Hands raised and loud cheers flooded out of The Edge Church Sunday evening, but instead of the usual cheers for the Lord, the cheers were for football. The church canceled its regular Sunday night service and substituted a community Super Bowl party for the third year in a row.
Two giant projection screens played in each room of the church. Pews and chairs filled with around 165 screaming football fans of all ages, including the youngest guest football onesie-wearing 6-week-old Aiden Owens.
The Edge’s motto—“Where church meets life”—was evident with its open door policy as community members walked off the street to watch the Packers defeat the Steelers, 31-25, and enjoy chicken wings, chili and a keg of root beer.
The church began in Winona three years ago by Minnesota Viking’s jersey-wearing pastors Chuck and Steph Peterson in an attempt to reach new people and minister to community members who no one else was ministering to. According to Steph, the church looks typical from the outside façade, but the stained-glass windows aren’t an accurate representation of the new, trendy coffeehouse feel inside.
Chuck said he follows the saying, “If you want to reach people that nobody is reaching, you have to do things that nobody is doing.”
Currently, the Sunday night congregation includes about 150 people, three quarters of which are college students.
The main college ministry includes Chi Alpha ministry on Thursday nights. Chi Alpha is a Christian campus ministry on universities throughout the United States and around the world. In the past few years, the ministry has continued to grow. The Edge went from one to two services, and has brought in community members outside of the college campus.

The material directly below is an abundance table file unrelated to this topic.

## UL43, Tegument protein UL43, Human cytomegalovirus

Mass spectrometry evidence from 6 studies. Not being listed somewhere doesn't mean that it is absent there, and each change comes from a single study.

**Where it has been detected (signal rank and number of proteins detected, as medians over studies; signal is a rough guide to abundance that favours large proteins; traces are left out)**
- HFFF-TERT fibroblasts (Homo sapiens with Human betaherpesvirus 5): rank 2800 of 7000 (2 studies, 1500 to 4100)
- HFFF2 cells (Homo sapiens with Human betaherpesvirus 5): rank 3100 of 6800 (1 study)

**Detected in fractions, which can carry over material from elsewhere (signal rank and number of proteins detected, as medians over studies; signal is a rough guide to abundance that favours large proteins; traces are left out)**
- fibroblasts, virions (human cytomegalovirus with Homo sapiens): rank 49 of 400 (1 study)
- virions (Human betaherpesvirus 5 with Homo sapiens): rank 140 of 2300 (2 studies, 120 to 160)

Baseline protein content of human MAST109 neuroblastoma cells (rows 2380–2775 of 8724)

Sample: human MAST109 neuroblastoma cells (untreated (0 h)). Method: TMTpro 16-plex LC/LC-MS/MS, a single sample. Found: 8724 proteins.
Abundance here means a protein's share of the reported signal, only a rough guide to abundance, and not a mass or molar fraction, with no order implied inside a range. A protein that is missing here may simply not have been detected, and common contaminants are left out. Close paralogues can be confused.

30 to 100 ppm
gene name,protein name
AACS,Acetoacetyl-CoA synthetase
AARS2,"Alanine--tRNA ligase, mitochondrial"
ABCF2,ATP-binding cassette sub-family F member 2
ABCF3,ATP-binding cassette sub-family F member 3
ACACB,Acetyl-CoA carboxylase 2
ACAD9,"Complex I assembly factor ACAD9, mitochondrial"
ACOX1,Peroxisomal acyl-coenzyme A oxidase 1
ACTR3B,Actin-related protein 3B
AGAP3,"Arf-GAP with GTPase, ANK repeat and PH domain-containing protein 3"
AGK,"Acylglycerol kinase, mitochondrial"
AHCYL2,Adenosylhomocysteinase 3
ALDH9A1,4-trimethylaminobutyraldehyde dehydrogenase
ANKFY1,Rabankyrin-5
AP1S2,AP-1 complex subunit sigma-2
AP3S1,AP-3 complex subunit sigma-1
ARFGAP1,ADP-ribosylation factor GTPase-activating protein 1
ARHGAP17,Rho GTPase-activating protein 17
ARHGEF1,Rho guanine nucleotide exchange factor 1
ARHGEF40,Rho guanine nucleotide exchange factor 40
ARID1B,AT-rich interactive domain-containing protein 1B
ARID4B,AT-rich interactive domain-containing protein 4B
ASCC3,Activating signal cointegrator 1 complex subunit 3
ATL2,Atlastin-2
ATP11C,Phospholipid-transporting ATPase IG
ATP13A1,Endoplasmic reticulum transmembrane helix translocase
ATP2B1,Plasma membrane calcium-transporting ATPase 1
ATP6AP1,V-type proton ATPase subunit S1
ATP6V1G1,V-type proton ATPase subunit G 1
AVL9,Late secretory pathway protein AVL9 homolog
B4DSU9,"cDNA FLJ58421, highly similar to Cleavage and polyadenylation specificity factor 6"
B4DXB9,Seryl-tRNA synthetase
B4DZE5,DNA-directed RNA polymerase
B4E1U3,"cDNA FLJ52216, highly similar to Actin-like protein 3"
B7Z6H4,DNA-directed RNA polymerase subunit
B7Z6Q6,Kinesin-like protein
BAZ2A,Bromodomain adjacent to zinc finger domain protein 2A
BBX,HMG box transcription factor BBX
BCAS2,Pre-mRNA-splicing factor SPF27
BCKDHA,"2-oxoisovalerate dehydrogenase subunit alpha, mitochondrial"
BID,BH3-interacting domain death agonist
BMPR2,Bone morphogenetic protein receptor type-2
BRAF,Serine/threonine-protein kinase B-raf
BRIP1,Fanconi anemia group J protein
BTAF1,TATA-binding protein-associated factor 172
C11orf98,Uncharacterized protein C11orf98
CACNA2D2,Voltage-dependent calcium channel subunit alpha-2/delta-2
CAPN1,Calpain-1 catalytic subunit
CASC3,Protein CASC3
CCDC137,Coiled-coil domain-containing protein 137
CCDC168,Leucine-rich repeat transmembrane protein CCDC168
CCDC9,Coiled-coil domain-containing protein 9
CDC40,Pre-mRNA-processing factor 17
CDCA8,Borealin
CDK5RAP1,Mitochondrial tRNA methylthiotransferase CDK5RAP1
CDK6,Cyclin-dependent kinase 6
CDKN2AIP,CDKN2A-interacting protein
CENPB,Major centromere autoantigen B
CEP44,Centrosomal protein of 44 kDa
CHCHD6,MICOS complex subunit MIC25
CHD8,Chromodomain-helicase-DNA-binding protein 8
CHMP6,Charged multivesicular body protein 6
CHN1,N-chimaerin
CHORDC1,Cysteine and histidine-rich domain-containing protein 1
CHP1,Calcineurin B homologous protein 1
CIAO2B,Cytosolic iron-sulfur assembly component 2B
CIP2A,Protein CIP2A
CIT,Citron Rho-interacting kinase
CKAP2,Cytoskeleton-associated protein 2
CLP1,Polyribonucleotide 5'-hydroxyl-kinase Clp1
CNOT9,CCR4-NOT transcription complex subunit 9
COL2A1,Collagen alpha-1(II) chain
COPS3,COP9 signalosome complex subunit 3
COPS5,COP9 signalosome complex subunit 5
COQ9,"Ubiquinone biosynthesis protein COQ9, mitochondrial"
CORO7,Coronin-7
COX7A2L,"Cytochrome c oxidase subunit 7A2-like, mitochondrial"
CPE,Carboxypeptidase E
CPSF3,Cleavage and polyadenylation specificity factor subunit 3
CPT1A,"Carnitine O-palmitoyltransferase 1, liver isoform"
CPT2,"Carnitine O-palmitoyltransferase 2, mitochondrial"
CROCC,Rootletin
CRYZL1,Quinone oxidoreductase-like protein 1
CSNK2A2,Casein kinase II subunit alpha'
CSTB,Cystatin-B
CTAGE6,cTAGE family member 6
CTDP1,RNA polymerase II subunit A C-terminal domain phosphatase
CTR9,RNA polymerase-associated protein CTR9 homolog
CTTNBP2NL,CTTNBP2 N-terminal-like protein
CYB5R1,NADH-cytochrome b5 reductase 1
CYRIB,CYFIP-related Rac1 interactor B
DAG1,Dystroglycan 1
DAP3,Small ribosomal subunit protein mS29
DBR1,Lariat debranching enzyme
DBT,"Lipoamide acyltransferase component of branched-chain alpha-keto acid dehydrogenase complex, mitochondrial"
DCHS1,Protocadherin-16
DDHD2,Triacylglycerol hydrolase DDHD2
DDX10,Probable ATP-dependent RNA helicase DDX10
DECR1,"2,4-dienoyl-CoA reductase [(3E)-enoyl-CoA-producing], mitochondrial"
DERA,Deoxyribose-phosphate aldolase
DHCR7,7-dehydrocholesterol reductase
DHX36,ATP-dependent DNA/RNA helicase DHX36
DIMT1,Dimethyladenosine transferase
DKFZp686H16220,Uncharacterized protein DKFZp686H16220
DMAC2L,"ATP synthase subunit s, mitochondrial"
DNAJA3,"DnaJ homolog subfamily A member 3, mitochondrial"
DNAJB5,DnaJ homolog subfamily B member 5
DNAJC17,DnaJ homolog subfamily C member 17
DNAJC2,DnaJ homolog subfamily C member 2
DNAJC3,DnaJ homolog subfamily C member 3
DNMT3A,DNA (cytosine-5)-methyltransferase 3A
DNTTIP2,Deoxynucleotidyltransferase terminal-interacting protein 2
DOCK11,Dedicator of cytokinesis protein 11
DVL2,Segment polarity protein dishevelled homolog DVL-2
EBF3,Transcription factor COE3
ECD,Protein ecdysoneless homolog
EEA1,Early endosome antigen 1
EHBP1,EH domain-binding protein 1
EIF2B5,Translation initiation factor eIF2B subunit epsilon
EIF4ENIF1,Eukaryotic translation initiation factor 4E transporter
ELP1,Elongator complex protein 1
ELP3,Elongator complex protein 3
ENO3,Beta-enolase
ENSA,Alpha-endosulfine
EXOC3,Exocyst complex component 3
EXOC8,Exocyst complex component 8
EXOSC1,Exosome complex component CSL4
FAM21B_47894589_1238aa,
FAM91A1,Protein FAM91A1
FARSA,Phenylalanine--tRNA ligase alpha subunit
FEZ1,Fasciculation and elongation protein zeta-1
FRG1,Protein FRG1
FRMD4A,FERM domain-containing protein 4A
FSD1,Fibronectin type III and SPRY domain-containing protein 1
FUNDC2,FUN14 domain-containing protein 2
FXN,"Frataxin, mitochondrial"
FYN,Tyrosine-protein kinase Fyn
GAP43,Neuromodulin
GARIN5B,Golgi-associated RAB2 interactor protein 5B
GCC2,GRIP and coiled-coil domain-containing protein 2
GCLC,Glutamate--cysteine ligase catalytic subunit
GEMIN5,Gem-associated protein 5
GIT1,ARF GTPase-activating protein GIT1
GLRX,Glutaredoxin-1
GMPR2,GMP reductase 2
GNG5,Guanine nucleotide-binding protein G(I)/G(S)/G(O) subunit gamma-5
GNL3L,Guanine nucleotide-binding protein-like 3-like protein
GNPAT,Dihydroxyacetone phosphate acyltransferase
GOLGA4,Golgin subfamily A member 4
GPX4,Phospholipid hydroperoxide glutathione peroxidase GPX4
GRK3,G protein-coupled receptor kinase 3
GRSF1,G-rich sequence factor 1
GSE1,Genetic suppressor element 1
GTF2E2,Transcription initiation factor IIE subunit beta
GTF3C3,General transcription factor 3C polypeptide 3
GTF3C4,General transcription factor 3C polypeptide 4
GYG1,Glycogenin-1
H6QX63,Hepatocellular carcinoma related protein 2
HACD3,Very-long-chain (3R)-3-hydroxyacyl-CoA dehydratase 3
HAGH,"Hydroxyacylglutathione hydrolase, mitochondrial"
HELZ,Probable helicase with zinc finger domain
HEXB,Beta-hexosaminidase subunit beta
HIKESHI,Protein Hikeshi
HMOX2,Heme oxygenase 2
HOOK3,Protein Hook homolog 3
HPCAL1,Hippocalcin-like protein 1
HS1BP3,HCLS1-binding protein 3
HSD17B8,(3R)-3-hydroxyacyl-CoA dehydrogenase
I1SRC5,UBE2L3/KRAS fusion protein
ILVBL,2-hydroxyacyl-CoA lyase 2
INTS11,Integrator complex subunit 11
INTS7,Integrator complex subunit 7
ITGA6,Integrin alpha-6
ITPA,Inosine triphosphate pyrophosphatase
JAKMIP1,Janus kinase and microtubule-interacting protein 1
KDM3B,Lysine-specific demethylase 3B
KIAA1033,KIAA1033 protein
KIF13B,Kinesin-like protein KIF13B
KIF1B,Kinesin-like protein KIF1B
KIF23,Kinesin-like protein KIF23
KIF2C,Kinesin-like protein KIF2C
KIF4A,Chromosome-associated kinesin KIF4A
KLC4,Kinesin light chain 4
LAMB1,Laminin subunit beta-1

Jessica Staloch, 21, a senior at Winona State University, was first introduced to The Edge through the Super Bowl party two years ago. Since then, she has become involved with the church, helping with cooking, and attending gatherings regularly.
“The first time I stepped into The Edge, I was super excited for football,” Staloch said. “It was a very welcoming environment, but something was different about this church. It didn’t feel like any church I’d been to before. Everyone at The Edge felt like family once I walked through the door.”
The building is also open for anyone to use as a study space Monday through Thursdays from 3-9 p.m., just to get community members comfortable and familiar in the building.
Youth Director Levi Sampson helped organize the Super Bowl event this year and was pleased by the number of bodies that filled the space.
“Nothing is more rewarding then getting people to the walk through The Edge’s doors,” Sampson said.
Steph said Sunday night about a quarter of the people in the room were new visitors to the Edge.
The Petersons both said the canceled church service was a good decision because it allowed people to get together and build relationships on a day that many would have skipped service in the first place.
“There are two reasons why I am here tonight, Jesus and food,” said Kayla Brisbin, a freshman at Winona State University.